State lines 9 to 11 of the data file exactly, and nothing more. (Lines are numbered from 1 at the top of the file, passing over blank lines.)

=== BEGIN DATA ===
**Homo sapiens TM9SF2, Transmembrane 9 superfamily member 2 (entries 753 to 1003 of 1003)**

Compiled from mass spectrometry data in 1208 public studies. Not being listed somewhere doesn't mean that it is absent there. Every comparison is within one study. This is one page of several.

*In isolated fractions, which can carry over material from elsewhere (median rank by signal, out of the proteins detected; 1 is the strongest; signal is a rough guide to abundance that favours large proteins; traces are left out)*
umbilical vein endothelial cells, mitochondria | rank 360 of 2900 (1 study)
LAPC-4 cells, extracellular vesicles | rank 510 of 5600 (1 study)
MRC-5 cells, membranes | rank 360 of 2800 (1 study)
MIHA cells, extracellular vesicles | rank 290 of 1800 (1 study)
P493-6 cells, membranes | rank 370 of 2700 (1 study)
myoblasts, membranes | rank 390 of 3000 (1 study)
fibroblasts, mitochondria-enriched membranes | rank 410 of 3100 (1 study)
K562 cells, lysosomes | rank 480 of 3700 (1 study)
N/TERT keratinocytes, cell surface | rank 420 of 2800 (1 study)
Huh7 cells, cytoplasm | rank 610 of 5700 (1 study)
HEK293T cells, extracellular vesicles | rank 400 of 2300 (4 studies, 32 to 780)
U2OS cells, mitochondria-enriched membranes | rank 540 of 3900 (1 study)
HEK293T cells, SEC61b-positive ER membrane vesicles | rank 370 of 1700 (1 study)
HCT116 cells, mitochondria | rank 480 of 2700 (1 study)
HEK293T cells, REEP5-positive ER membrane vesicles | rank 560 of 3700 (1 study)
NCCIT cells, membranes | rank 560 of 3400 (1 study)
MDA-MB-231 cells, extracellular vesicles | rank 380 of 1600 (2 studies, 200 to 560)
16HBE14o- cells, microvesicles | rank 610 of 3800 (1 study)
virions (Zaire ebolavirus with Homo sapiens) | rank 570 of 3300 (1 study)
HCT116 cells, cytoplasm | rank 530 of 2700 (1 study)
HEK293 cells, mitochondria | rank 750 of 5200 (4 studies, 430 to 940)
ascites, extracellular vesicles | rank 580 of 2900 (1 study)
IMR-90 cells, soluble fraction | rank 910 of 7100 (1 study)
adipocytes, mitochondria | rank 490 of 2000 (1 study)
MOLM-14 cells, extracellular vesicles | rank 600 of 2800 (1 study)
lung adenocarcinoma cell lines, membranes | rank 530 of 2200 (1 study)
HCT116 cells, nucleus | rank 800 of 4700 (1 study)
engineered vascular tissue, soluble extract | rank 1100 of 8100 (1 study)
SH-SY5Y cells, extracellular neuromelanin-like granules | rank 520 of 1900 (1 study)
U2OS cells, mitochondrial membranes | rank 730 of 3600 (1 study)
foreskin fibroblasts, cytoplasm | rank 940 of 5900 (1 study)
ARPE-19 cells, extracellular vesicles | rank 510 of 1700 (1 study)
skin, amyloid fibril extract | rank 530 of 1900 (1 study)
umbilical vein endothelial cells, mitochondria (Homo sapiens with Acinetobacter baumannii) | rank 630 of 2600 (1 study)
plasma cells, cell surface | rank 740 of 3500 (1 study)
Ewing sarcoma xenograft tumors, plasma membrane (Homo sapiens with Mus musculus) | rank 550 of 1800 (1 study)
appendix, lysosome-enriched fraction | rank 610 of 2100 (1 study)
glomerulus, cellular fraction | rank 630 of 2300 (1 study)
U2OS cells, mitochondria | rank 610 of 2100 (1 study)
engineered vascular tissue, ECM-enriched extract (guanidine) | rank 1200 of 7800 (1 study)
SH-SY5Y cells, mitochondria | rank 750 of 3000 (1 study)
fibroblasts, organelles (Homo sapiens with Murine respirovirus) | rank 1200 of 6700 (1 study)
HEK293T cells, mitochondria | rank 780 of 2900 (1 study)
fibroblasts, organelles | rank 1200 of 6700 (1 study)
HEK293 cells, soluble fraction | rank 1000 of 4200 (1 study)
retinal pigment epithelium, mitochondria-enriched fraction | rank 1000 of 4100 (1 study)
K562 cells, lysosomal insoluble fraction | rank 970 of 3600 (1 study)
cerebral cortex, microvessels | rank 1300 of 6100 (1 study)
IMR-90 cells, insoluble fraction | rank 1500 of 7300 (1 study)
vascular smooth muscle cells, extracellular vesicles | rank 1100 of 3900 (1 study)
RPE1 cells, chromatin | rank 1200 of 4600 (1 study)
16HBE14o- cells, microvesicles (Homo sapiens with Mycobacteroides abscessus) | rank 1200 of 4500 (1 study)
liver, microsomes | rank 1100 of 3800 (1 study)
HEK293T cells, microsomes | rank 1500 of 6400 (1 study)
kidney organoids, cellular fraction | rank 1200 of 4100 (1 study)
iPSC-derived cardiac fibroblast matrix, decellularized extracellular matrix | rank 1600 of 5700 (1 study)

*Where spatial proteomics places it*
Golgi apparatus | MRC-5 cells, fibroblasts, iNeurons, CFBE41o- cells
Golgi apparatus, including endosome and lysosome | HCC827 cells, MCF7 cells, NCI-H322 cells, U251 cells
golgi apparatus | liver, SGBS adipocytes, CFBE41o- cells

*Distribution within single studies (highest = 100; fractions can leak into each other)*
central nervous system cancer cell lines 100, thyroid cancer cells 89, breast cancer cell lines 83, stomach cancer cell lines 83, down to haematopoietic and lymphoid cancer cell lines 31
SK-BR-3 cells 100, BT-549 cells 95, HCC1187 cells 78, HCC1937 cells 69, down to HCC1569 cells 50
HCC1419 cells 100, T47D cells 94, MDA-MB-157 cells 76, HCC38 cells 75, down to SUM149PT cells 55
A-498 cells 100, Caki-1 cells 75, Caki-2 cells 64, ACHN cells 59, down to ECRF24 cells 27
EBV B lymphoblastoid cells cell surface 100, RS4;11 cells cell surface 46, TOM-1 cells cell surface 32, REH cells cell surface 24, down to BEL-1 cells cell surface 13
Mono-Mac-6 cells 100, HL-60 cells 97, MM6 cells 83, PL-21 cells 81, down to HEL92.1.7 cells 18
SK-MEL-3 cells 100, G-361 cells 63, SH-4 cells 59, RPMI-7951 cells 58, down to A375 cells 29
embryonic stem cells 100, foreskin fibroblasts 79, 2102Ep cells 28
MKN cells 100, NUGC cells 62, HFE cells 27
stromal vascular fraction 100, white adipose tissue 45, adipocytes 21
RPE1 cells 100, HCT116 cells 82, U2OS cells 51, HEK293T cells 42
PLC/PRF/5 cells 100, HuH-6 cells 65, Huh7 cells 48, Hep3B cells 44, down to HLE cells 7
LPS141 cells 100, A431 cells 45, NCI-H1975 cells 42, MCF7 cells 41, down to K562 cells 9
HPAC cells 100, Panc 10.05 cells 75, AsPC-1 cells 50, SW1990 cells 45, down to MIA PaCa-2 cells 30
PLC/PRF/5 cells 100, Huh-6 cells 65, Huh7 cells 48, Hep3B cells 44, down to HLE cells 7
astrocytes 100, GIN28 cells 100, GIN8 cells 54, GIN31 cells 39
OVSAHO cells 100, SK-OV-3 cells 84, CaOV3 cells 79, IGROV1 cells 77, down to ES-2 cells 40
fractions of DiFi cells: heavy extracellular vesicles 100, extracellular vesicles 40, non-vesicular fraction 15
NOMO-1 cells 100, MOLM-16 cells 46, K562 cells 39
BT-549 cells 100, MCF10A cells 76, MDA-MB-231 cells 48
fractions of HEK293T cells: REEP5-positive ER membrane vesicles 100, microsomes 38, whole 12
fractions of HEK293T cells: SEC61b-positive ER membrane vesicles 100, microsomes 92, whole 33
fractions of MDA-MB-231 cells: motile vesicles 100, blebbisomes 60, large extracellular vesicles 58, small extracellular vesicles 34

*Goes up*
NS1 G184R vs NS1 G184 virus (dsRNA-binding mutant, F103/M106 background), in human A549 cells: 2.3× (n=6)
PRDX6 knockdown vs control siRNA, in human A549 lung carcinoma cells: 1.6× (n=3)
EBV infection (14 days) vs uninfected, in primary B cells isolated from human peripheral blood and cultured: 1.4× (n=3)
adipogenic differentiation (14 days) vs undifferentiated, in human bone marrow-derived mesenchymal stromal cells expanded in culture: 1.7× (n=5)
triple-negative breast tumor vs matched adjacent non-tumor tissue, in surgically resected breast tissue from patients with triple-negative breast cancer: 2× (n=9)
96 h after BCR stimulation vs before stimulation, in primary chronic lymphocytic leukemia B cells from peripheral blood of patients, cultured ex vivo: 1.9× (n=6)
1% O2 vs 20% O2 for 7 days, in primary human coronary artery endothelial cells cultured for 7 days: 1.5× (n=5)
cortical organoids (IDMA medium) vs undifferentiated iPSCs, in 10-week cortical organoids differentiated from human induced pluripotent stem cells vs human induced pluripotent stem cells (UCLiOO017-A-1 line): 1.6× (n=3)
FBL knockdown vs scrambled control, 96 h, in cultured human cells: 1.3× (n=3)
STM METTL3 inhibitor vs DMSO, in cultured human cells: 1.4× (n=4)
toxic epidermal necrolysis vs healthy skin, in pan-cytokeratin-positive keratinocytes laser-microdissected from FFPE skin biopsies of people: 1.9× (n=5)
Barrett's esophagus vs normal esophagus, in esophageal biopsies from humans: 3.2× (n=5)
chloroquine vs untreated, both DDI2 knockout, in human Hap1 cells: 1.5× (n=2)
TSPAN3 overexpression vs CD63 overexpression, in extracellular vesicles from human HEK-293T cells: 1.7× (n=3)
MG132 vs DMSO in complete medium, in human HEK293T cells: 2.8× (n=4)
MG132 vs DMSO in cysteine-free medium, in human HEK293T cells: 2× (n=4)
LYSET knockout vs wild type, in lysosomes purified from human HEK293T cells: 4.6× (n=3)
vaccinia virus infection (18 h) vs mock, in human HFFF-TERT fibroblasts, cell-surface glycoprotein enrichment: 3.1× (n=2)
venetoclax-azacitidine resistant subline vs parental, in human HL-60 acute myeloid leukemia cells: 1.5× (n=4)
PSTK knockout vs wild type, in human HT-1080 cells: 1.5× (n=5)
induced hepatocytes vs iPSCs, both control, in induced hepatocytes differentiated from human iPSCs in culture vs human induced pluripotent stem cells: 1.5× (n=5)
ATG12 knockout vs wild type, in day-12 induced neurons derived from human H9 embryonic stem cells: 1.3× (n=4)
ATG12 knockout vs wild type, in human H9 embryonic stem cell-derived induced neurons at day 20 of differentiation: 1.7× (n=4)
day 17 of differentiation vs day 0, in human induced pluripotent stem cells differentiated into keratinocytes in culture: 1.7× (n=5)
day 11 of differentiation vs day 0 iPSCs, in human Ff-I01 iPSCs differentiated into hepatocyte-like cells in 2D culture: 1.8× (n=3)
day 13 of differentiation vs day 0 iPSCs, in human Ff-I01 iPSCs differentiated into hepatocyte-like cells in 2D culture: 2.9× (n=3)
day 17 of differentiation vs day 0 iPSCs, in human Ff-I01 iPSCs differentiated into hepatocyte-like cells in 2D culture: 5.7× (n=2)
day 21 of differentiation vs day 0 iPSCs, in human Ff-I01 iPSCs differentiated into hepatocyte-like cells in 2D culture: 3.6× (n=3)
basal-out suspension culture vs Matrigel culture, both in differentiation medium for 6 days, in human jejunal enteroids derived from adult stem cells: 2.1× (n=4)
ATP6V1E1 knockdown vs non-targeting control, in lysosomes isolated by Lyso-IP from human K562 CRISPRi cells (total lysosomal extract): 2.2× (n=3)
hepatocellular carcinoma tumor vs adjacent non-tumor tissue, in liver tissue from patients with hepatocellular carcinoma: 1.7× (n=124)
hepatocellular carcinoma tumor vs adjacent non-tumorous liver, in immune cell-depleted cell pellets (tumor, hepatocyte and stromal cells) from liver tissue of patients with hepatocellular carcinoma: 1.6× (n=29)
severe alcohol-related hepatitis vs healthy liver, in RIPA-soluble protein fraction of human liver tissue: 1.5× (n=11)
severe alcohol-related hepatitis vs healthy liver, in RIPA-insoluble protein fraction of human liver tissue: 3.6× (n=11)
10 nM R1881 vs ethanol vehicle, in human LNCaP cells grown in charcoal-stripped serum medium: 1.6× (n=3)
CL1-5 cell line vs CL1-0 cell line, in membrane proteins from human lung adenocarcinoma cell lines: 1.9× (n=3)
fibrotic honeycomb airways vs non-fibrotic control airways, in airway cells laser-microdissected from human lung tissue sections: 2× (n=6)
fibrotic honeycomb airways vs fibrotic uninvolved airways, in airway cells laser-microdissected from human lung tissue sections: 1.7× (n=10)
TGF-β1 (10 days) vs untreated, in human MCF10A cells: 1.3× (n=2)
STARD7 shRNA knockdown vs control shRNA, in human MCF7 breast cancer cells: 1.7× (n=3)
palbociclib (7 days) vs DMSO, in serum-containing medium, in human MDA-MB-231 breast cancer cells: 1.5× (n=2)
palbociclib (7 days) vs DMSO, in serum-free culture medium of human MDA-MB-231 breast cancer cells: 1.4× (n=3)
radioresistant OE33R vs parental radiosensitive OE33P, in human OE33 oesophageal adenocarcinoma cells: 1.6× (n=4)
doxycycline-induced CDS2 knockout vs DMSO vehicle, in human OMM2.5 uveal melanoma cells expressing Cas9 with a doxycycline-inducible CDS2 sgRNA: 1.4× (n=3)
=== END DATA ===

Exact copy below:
myoblasts, membranes | rank 390 of 3000 (1 study)
fibroblasts, mitochondria-enriched membranes | rank 410 of 3100 (1 study)
K562 cells, lysosomes | rank 480 of 3700 (1 study)